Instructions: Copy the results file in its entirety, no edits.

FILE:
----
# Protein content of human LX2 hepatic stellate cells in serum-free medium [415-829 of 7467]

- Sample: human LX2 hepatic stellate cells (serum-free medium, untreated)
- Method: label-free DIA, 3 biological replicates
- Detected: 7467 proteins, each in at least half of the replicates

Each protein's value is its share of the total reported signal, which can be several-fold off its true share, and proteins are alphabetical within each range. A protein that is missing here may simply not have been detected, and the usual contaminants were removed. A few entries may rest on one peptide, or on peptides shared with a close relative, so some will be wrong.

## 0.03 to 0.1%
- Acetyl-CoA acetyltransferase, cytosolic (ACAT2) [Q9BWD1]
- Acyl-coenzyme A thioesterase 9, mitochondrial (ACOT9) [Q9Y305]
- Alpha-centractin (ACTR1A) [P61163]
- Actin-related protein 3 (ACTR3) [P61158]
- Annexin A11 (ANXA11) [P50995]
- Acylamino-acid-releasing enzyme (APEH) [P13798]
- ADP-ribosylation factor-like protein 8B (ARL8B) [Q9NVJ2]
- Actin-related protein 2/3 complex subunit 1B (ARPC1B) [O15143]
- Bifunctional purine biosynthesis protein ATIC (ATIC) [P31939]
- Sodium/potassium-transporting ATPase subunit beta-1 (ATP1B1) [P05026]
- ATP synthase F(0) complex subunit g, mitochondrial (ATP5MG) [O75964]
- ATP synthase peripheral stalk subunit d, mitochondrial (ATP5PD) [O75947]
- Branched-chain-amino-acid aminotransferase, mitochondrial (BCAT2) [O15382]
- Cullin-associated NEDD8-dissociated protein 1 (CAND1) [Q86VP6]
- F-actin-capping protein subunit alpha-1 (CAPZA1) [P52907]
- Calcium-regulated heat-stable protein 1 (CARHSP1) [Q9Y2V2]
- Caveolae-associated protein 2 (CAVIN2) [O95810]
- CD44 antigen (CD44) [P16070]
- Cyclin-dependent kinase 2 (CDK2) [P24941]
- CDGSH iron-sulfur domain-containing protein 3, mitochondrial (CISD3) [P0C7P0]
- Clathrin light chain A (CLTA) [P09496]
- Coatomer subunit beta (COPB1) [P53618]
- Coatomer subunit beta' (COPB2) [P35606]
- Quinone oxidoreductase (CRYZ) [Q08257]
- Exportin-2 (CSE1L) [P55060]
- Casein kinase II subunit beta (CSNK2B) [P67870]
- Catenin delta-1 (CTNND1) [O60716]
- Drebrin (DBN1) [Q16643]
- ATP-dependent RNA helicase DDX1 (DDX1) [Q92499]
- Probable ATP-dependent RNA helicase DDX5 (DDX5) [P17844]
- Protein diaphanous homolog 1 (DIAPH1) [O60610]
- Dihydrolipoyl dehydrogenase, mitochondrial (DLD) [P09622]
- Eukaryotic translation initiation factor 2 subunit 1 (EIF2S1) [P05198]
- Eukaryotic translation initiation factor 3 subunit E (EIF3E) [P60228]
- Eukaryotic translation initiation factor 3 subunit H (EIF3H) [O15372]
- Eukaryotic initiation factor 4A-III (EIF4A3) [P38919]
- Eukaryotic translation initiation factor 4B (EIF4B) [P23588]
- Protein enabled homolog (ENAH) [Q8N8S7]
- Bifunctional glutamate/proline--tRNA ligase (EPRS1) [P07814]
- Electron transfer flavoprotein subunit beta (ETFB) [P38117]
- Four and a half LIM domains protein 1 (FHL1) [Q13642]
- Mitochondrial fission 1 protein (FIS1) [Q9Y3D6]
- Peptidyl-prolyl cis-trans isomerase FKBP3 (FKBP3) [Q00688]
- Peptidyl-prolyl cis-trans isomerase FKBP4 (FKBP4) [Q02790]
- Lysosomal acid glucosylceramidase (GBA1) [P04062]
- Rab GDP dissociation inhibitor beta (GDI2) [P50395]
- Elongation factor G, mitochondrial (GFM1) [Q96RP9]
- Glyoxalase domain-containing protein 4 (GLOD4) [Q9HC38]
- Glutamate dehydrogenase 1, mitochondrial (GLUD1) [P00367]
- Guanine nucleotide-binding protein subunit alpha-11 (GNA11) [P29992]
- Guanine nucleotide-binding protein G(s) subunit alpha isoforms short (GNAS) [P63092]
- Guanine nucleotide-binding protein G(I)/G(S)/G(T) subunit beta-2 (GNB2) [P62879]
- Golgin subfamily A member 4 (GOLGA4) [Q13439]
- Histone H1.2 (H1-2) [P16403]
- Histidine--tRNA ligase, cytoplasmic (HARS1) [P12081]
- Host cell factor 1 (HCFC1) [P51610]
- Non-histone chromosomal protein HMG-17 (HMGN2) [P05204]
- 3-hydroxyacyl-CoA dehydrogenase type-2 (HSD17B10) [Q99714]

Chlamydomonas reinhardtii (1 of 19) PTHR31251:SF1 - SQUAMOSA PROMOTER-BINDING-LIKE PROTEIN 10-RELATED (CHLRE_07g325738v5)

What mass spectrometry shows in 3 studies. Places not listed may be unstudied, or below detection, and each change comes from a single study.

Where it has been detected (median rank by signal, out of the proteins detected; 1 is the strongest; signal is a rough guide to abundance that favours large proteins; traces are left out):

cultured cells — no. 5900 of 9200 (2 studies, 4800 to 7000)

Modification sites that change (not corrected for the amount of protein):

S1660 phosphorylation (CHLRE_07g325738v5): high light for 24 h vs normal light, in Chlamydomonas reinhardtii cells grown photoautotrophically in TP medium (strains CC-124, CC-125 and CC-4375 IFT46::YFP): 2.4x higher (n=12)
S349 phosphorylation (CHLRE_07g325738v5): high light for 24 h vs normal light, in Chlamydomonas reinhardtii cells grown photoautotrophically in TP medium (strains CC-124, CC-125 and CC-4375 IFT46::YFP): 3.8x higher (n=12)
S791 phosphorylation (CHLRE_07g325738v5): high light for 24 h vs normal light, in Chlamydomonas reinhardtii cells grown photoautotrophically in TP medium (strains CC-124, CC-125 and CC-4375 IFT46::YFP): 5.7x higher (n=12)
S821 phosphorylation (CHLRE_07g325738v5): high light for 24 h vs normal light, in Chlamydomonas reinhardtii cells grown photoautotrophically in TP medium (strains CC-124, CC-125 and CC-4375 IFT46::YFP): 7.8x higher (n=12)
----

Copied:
# Protein content of human LX2 hepatic stellate cells in serum-free medium [415-829 of 7467]

- Sample: human LX2 hepatic stellate cells (serum-free medium, untreated)
- Method: label-free DIA, 3 biological replicates
- Detected: 7467 proteins, each in at least half of the replicates

Each protein's value is its share of the total reported signal, which can be several-fold off its true share, and proteins are alphabetical within each range. A protein that is missing here may simply not have been detected, and the usual contaminants were removed. A few entries may rest on one peptide, or on peptides shared with a close relative, so some will be wrong.

## 0.03 to 0.1%
- Acetyl-CoA acetyltransferase, cytosolic (ACAT2) [Q9BWD1]
- Acyl-coenzyme A thioesterase 9, mitochondrial (ACOT9) [Q9Y305]
- Alpha-centractin (ACTR1A) [P61163]
- Actin-related protein 3 (ACTR3) [P61158]
- Annexin A11 (ANXA11) [P50995]
- Acylamino-acid-releasing enzyme (APEH) [P13798]
- ADP-ribosylation factor-like protein 8B (ARL8B) [Q9NVJ2]
- Actin-related protein 2/3 complex subunit 1B (ARPC1B) [O15143]
- Bifunctional purine biosynthesis protein ATIC (ATIC) [P31939]
- Sodium/potassium-transporting ATPase subunit beta-1 (ATP1B1) [P05026]
- ATP synthase F(0) complex subunit g, mitochondrial (ATP5MG) [O75964]
- ATP synthase peripheral stalk subunit d, mitochondrial (ATP5PD) [O75947]
- Branched-chain-amino-acid aminotransferase, mitochondrial (BCAT2) [O15382]
- Cullin-associated NEDD8-dissociated protein 1 (CAND1) [Q86VP6]
- F-actin-capping protein subunit alpha-1 (CAPZA1) [P52907]
- Calcium-regulated heat-stable protein 1 (CARHSP1) [Q9Y2V2]
- Caveolae-associated protein 2 (CAVIN2) [O95810]
- CD44 antigen (CD44) [P16070]
- Cyclin-dependent kinase 2 (CDK2) [P24941]
- CDGSH iron-sulfur domain-containing protein 3, mitochondrial (CISD3) [P0C7P0]
- Clathrin light chain A (CLTA) [P09496]
- Coatomer subunit beta (COPB1) [P53618]
- Coatomer subunit beta' (COPB2) [P35606]
- Quinone oxidoreductase (CRYZ) [Q08257]
- Exportin-2 (CSE1L) [P55060]
- Casein kinase II subunit beta (CSNK2B) [P67870]
- Catenin delta-1 (CTNND1) [O60716]
- Drebrin (DBN1) [Q16643]
- ATP-dependent RNA helicase DDX1 (DDX1) [Q92499]
- Probable ATP-dependent RNA helicase DDX5 (DDX5) [P17844]
- Protein diaphanous homolog 1 (DIAPH1) [O60610]
- Dihydrolipoyl dehydrogenase, mitochondrial (DLD) [P09622]
- Eukaryotic translation initiation factor 2 subunit 1 (EIF2S1) [P05198]
- Eukaryotic translation initiation factor 3 subunit E (EIF3E) [P60228]
- Eukaryotic translation initiation factor 3 subunit H (EIF3H) [O15372]
- Eukaryotic initiation factor 4A-III (EIF4A3) [P38919]
- Eukaryotic translation initiation factor 4B (EIF4B) [P23588]
- Protein enabled homolog (ENAH) [Q8N8S7]
- Bifunctional glutamate/proline--tRNA ligase (EPRS1) [P07814]
- Electron transfer flavoprotein subunit beta (ETFB) [P38117]
- Four and a half LIM domains protein 1 (FHL1) [Q13642]
- Mitochondrial fission 1 protein (FIS1) [Q9Y3D6]
- Peptidyl-prolyl cis-trans isomerase FKBP3 (FKBP3) [Q00688]
- Peptidyl-prolyl cis-trans isomerase FKBP4 (FKBP4) [Q02790]
- Lysosomal acid glucosylceramidase (GBA1) [P04062]
- Rab GDP dissociation inhibitor beta (GDI2) [P50395]
- Elongation factor G, mitochondrial (GFM1) [Q96RP9]
- Glyoxalase domain-containing protein 4 (GLOD4) [Q9HC38]
- Glutamate dehydrogenase 1, mitochondrial (GLUD1) [P00367]
- Guanine nucleotide-binding protein subunit alpha-11 (GNA11) [P29992]
- Guanine nucleotide-binding protein G(s) subunit alpha isoforms short (GNAS) [P63092]
- Guanine nucleotide-binding protein G(I)/G(S)/G(T) subunit beta-2 (GNB2) [P62879]
- Golgin subfamily A member 4 (GOLGA4) [Q13439]
- Histone H1.2 (H1-2) [P16403]
- Histidine--tRNA ligase, cytoplasmic (HARS1) [P12081]
- Host cell factor 1 (HCFC1) [P51610]
- Non-histone chromosomal protein HMG-17 (HMGN2) [P05204]
- 3-hydroxyacyl-CoA dehydrogenase type-2 (HSD17B10) [Q99714]

Chlamydomonas reinhardtii (1 of 19) PTHR31251:SF1 - SQUAMOSA PROMOTER-BINDING-LIKE PROTEIN 10-RELATED (CHLRE_07g325738v5)

What mass spectrometry shows in 3 studies. Places not listed may be unstudied, or below detection, and each change comes from a single study.

Where it has been detected (median rank by signal, out of the proteins detected; 1 is the strongest; signal is a rough guide to abundance that favours large proteins; traces are left out):

cultured cells — no. 5900 of 9200 (2 studies, 4800 to 7000)

Modification sites that change (not corrected for the amount of protein):

S1660 phosphorylation (CHLRE_07g325738v5): high light for 24 h vs normal light, in Chlamydomonas reinhardtii cells grown photoautotrophically in TP medium (strains CC-124, CC-125 and CC-4375 IFT46::YFP): 2.4x higher (n=12)
S349 phosphorylation (CHLRE_07g325738v5): high light for 24 h vs normal light, in Chlamydomonas reinhardtii cells grown photoautotrophically in TP medium (strains CC-124, CC-125 and CC-4375 IFT46::YFP): 3.8x higher (n=12)
S791 phosphorylation (CHLRE_07g325738v5): high light for 24 h vs normal light, in Chlamydomonas reinhardtii cells grown photoautotrophically in TP medium (strains CC-124, CC-125 and CC-4375 IFT46::YFP): 5.7x higher (n=12)
S821 phosphorylation (CHLRE_07g325738v5): high light for 24 h vs normal light, in Chlamydomonas reinhardtii cells grown photoautotrophically in TP medium (strains CC-124, CC-125 and CC-4375 IFT46::YFP): 7.8x higher (n=12)